I’m dying to share this… how one woman is remembered in the Caribbean.
From the inscription which marks the span of her life.
From sunrise to sunset…
You have to think that Emily was a ray of sunshine herself.
Well, she was from Tobago, an island where rain is known as liquid sunshine… www.visittobago.gov.tt.
I was thinking about death today (no, not a heavy Saturday night) but a regular occurrence.
After visiting the ancient burial ground of Glendalough, Co. Wicklow, near my home here in Ireland.
I may well have inherited my fascination for graveyards from my Dear Old Dad who I’ll meet there one day.
The Tobagonians have a unique way of seeing life… and death.
As evidenced by this riddle on what has become the most famous grave on the island.
So that you don’t have to strain your eyes too much the gist of the inscription on the 1783 grave in Plymouth reads in part:
‘She was a mother without knowing it, and a wife without letting her husband know it except by her kind indulgences to him.’
Riddles in Tobago
Now we were asked by our hosts the same question they pose to every visitor: ‘What the heck does it mean?’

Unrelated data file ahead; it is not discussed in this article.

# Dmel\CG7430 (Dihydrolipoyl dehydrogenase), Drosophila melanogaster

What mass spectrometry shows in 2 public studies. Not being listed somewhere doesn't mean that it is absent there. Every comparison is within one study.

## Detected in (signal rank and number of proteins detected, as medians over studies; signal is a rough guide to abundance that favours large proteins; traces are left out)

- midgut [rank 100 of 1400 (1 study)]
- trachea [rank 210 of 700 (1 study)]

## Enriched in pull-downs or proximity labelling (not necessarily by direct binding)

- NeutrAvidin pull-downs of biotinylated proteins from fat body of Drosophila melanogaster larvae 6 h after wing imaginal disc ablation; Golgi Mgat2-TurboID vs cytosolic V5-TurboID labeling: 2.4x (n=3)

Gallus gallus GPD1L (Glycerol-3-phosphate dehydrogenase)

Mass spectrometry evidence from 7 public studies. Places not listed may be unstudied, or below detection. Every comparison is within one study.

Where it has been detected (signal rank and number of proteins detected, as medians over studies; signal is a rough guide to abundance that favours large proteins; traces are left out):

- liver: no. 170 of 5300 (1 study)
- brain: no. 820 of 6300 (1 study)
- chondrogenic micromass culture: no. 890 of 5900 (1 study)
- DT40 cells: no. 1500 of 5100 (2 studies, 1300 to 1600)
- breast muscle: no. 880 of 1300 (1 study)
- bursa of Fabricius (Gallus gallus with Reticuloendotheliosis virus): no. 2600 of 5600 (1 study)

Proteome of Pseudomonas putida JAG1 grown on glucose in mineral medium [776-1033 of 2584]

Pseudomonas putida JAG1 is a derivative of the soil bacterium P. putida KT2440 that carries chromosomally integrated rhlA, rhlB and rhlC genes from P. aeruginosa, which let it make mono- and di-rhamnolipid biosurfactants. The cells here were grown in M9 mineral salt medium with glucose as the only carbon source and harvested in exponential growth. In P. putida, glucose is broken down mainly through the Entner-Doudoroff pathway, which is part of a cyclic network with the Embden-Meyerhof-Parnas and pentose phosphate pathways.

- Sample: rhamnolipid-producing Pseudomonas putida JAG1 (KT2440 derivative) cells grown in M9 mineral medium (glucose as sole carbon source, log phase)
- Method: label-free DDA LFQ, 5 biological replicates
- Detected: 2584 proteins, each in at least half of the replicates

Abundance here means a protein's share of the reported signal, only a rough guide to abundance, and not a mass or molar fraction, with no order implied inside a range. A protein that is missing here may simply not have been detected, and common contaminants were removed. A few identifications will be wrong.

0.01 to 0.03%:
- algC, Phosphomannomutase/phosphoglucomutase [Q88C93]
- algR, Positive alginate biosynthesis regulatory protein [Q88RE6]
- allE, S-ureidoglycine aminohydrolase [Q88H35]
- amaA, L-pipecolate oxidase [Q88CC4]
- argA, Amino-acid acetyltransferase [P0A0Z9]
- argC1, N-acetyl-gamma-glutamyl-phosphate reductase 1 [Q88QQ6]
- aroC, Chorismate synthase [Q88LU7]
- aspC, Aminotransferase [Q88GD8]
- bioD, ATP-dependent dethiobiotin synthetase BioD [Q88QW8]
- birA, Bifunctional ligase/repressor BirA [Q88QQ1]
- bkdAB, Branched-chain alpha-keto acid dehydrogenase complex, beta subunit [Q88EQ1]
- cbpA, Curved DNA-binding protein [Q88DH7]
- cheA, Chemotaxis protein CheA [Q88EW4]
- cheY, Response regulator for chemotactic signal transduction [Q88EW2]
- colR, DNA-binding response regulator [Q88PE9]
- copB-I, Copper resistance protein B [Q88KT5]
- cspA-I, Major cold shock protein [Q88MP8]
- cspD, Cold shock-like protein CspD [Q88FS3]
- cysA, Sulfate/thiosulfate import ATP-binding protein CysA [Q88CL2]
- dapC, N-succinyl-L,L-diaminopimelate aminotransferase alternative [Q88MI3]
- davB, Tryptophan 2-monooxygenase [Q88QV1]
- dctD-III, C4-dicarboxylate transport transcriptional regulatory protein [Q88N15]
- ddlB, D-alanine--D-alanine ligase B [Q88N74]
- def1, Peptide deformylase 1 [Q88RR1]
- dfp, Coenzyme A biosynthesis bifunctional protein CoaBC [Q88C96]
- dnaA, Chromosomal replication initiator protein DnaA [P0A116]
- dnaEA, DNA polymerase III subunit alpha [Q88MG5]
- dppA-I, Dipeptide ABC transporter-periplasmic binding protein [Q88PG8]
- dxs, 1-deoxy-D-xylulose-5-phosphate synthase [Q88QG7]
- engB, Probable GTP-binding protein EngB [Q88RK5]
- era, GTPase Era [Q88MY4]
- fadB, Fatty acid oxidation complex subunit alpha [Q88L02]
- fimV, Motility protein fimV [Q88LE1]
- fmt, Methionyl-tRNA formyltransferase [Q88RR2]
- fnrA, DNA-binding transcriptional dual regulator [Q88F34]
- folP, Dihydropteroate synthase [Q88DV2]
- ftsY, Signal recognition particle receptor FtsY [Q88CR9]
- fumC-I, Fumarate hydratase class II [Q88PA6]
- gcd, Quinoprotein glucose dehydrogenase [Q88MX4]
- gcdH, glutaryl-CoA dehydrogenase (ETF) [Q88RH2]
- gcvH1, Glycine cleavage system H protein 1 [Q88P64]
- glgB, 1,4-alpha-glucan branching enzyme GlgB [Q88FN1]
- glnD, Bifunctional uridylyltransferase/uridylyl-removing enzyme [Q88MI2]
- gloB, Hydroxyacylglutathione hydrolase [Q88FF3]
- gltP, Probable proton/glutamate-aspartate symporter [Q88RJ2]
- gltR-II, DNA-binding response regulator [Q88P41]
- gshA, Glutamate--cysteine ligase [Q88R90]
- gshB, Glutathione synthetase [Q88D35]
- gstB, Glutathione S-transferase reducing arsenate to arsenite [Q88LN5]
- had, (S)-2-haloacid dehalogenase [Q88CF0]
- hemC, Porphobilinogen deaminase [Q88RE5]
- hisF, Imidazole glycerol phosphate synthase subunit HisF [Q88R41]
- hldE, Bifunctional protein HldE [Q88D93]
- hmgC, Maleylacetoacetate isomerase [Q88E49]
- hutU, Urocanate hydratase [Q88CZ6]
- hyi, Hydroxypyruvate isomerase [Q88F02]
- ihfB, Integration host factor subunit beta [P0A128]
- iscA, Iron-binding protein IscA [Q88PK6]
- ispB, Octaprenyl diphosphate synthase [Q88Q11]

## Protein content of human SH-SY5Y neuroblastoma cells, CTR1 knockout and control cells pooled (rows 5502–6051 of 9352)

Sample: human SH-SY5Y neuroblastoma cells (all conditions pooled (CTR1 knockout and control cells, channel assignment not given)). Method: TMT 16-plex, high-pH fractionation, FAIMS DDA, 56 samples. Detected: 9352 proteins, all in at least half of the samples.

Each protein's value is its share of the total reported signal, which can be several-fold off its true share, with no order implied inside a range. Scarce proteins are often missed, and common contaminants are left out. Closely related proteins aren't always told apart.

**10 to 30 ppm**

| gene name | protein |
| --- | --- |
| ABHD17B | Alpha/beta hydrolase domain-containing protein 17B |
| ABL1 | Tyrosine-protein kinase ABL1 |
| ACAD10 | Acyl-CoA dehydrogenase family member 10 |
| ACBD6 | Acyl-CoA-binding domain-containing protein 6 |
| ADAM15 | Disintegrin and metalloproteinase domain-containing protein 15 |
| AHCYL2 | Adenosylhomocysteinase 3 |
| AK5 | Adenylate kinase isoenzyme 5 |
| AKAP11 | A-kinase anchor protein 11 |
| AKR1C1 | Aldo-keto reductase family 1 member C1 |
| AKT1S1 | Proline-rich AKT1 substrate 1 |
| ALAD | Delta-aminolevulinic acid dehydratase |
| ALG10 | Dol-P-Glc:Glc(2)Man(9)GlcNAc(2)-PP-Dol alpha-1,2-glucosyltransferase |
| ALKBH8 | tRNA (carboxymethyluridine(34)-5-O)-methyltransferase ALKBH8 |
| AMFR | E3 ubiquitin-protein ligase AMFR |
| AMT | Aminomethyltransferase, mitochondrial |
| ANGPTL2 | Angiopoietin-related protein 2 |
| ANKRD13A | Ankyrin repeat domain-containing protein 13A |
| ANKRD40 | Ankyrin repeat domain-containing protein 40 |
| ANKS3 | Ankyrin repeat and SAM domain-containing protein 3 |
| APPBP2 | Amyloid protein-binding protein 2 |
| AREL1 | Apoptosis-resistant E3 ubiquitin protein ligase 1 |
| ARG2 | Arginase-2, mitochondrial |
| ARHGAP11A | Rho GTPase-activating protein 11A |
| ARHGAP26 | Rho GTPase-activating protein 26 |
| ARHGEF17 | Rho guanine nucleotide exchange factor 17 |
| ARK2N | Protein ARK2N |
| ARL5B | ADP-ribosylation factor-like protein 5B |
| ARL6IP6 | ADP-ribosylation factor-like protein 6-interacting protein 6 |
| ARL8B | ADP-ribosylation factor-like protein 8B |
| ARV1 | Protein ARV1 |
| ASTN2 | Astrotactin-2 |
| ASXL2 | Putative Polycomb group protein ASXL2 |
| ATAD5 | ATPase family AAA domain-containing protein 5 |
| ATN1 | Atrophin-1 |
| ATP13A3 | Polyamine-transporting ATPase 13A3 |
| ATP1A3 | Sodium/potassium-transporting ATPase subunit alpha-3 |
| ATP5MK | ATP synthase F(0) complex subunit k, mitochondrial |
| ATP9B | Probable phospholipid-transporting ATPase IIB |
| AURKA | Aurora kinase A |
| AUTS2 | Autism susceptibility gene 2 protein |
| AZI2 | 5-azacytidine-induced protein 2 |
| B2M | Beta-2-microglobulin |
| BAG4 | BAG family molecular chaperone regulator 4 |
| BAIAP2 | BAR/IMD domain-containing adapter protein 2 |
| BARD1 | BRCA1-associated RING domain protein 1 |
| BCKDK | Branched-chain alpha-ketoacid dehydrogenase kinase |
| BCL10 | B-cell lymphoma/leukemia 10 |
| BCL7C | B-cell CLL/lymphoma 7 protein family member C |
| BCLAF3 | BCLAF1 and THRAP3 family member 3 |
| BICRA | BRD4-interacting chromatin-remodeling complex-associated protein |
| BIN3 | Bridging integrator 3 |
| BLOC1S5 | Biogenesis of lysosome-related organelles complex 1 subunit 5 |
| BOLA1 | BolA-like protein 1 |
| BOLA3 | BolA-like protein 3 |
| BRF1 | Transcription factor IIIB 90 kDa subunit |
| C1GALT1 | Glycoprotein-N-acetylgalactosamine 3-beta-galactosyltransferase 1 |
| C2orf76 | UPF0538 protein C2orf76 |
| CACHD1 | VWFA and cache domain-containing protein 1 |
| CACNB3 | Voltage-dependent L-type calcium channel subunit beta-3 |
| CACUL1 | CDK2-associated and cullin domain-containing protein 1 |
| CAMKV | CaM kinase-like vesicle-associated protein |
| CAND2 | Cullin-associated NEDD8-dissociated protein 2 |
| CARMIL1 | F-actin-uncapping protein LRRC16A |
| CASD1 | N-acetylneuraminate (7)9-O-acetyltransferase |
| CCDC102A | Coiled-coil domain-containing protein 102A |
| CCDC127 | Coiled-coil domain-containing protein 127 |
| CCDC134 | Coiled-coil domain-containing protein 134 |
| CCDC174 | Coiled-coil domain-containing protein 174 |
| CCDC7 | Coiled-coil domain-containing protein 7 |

My answer, the obvious one, is it’s a woman, whoever knows what goes on in their minds.
I keep my eyes open for graves and final resting places wherever I go.
Where she is forced to spend eternity with her old nemesis Hugh Hefner which I tell you all about on this blog… My weekend with Marilyn
Of course, graveyards have strong personal connections to those who are related to, or are friends of the deceased.
World War I battlefields
Such as when I was the first of my family to kneel at the graveyard of my Great Uncle Willie who fell in Ieper, or Ypres.
The Canadian memorial with its Caribou statue has a special resonance for my family as Grandpa George fought for the Canadian Army.
And met Granny Mary, a nurse, when he returned to Scotland.
A South African tale
War and graveyards tend to go hand in hand.
And in a visit to the Eastern Cape in South Africa at the start of the year What’s new pussycat? I braved the cold and the damp…
And the big game to visit the graveyard of an Afrikaans resistance fighter from the Boer War…
Of course hanging around graveyards at this time of year you’re liable do get some spooky vibes.
And the lines between this life and the next can become blurred.
Make of me and my colleagues from that trip to South Africa what you will… www.southafrica.net.